25 April 2013

Surname Distribution in Britain

The Daily Mail has posted an interactive mapping facility showing  the distribution of the first, second and third most common surnames in England, Scotland and Wales from 2007 electoral rolls.

For the most common the dominance of Smith, in black letters for an English name, is the first thing you see. It extends well into the eastern part of southern Scotland. Jones dominates Wales, Welsh names are in light blue, but with Davies holding sway in the south west of the Principality. Jones makes a substantial incursion toward London, more evident when you zoom in. The Welsh name Williams is stronger in Cornwall and Devon, perhaps reflecting a common linguistic and cultural origin.
Macdonald and Campbell hold sway in western Scotland with Graham and Scott through Cumberland and down to north central England.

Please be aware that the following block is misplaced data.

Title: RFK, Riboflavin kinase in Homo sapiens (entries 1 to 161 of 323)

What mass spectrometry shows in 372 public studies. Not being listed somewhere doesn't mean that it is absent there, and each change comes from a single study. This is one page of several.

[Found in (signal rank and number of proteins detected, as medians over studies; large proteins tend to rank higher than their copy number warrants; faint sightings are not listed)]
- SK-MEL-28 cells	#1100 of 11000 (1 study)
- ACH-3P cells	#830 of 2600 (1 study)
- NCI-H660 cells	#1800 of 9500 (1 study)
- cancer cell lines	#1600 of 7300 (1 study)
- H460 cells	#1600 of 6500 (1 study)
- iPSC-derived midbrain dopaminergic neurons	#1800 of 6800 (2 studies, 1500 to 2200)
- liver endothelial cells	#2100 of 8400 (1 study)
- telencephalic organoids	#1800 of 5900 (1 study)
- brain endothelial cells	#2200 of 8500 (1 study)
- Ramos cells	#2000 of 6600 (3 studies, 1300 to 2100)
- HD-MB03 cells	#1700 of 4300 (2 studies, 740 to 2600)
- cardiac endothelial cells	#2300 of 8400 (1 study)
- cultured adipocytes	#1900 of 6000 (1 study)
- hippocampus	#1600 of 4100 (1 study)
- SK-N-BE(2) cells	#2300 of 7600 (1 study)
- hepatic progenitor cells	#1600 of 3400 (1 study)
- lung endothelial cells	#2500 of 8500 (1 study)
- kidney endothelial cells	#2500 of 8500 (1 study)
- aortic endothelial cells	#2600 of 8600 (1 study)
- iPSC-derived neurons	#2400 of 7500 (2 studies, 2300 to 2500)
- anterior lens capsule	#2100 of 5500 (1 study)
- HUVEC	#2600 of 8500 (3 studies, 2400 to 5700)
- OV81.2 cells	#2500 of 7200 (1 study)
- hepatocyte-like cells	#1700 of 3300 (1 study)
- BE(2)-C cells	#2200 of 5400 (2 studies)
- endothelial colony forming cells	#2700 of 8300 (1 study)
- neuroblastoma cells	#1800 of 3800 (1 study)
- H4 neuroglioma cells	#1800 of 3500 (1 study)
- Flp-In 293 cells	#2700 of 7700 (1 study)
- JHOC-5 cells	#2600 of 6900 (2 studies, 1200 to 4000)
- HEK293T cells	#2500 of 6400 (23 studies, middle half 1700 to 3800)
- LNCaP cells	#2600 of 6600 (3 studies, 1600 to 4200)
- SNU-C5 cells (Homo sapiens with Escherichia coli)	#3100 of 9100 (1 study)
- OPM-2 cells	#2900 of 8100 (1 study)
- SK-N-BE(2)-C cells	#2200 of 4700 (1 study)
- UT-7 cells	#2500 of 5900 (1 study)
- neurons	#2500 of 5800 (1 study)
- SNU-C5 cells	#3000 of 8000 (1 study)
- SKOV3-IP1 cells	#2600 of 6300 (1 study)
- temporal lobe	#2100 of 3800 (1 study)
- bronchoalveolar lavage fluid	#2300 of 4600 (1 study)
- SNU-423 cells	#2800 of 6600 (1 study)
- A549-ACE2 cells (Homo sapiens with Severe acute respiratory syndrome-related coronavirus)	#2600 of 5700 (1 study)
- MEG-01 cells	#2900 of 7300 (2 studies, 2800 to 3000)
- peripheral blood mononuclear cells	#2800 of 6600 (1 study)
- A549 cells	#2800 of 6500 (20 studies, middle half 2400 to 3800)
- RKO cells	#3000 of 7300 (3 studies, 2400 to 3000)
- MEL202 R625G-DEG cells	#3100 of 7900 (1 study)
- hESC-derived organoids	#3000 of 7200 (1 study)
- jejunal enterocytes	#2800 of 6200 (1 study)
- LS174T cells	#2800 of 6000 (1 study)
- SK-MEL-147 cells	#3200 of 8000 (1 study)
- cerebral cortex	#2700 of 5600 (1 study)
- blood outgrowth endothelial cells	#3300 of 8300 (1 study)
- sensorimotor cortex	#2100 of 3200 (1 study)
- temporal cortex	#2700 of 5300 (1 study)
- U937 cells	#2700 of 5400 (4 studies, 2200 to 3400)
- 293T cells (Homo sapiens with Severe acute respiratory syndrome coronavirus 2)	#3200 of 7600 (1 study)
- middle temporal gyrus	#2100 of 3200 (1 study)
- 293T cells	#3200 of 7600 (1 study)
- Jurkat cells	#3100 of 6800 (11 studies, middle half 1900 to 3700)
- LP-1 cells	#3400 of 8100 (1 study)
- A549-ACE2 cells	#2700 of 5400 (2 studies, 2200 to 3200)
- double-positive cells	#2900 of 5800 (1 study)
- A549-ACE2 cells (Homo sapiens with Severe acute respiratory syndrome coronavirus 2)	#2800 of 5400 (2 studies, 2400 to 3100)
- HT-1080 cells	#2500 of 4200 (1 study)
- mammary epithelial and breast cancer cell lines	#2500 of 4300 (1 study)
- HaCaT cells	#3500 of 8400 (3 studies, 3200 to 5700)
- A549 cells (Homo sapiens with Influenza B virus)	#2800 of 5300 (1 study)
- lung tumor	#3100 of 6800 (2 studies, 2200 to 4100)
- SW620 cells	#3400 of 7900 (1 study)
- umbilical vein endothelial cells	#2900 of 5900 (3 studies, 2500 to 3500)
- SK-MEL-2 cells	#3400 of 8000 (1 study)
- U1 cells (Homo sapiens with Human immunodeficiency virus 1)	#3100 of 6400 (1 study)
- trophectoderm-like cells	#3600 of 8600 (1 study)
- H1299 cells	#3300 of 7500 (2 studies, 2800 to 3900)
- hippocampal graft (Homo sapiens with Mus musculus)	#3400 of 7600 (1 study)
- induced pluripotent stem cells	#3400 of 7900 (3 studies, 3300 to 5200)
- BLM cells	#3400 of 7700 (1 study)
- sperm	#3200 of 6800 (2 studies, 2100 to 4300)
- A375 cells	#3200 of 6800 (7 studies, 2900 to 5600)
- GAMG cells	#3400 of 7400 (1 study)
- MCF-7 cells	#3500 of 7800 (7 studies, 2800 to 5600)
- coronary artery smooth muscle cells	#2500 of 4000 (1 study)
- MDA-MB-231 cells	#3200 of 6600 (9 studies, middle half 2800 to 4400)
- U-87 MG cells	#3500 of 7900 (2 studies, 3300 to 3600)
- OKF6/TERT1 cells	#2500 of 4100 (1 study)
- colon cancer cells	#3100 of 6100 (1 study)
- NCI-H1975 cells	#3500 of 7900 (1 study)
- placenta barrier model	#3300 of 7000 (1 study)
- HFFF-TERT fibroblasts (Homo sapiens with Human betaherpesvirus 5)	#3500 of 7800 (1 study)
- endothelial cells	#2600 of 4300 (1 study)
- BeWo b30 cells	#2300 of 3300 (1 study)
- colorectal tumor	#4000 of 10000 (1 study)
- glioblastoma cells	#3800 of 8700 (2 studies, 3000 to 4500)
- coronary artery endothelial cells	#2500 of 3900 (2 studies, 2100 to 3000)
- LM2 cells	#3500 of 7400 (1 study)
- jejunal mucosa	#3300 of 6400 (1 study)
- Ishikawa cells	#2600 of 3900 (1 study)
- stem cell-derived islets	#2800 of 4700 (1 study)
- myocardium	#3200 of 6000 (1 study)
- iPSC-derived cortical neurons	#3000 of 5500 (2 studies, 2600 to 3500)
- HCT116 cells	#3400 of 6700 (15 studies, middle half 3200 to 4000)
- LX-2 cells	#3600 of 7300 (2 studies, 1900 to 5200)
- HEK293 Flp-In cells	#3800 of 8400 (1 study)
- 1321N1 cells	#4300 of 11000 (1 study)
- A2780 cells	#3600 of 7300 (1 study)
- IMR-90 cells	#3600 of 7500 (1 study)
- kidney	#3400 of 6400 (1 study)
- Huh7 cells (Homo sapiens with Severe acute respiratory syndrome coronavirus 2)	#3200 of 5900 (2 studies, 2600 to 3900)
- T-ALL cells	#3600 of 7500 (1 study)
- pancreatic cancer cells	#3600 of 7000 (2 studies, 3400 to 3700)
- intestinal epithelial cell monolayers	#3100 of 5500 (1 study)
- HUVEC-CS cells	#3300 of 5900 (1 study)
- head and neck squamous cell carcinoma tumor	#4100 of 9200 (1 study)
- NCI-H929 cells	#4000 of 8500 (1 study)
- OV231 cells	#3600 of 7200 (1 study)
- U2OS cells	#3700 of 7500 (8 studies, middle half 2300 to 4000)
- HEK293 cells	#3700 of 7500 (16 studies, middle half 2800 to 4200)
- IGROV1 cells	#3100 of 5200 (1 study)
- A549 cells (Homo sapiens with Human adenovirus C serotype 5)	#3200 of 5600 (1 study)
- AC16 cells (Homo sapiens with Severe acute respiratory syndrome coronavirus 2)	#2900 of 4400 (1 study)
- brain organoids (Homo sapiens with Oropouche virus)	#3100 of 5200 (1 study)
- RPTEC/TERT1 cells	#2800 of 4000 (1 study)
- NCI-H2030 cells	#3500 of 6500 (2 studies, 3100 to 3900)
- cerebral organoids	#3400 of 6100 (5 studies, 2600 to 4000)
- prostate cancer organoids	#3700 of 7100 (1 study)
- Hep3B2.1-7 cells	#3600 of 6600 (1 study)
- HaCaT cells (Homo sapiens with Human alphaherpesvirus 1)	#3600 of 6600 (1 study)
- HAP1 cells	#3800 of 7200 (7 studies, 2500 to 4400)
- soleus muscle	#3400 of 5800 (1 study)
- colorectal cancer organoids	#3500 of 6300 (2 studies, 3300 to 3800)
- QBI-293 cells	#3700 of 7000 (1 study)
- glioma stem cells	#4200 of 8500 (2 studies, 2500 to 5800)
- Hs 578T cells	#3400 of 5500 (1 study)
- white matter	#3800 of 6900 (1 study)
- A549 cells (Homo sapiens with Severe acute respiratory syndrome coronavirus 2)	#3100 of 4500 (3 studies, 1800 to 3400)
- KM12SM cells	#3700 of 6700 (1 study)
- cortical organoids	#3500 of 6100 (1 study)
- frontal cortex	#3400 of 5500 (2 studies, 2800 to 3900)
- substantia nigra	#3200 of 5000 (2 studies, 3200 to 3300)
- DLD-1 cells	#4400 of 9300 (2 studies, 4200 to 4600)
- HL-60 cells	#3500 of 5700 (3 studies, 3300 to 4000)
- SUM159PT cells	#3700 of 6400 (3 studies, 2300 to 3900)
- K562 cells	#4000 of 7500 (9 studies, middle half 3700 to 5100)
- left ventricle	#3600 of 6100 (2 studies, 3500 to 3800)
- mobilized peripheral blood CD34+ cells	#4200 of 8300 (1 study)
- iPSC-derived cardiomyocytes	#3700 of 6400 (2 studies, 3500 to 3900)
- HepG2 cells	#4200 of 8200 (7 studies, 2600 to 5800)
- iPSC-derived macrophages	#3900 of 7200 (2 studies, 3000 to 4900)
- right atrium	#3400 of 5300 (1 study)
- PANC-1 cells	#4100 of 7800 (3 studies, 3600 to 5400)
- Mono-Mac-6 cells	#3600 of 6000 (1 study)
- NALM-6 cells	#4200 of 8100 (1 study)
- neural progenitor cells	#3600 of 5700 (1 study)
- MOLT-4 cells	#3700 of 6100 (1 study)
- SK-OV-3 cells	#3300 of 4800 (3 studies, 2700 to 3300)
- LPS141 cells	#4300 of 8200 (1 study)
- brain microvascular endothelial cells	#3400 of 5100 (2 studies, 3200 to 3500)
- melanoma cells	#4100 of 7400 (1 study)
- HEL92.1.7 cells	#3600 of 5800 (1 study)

Take some time to look at a part of the country of interest to you in detail, and the second and third most common surnames. There's also a facility for looking at names on Twitter which I haven't had time to investigate.

1 comment:

Anonymous said...

Blacksmith,silversmiths,goldsmith - etc. occupational names proliferate. My birth surname Webb, also occupational name. Webb/Webbe/Weaver etc. "son" also from Viking/Anglo-Saxon genealogy. A direct grandfather in my line was Thompson. A great grandfather was Campbell (and probably not closely related to the Dukes of Argyll, and hopefully not, present at the Massacre of Glencoe. :D )

Only so much can be deduced from charts showing present family name presence in England. All populations have constantly been on the move forever. We can only begin with tracing backward - my Webb was (census 1951, and his son's 1850 original birth certificate) was officially 26 in 1851, b. Gloucestershire,(so, c. 1825, give or take?) gardener/labourer, registered in Peckham, Kent, 1851. One registered (household) child - who went to Russia c. 1870s so disappears from later census info.

Also, no middle names on record...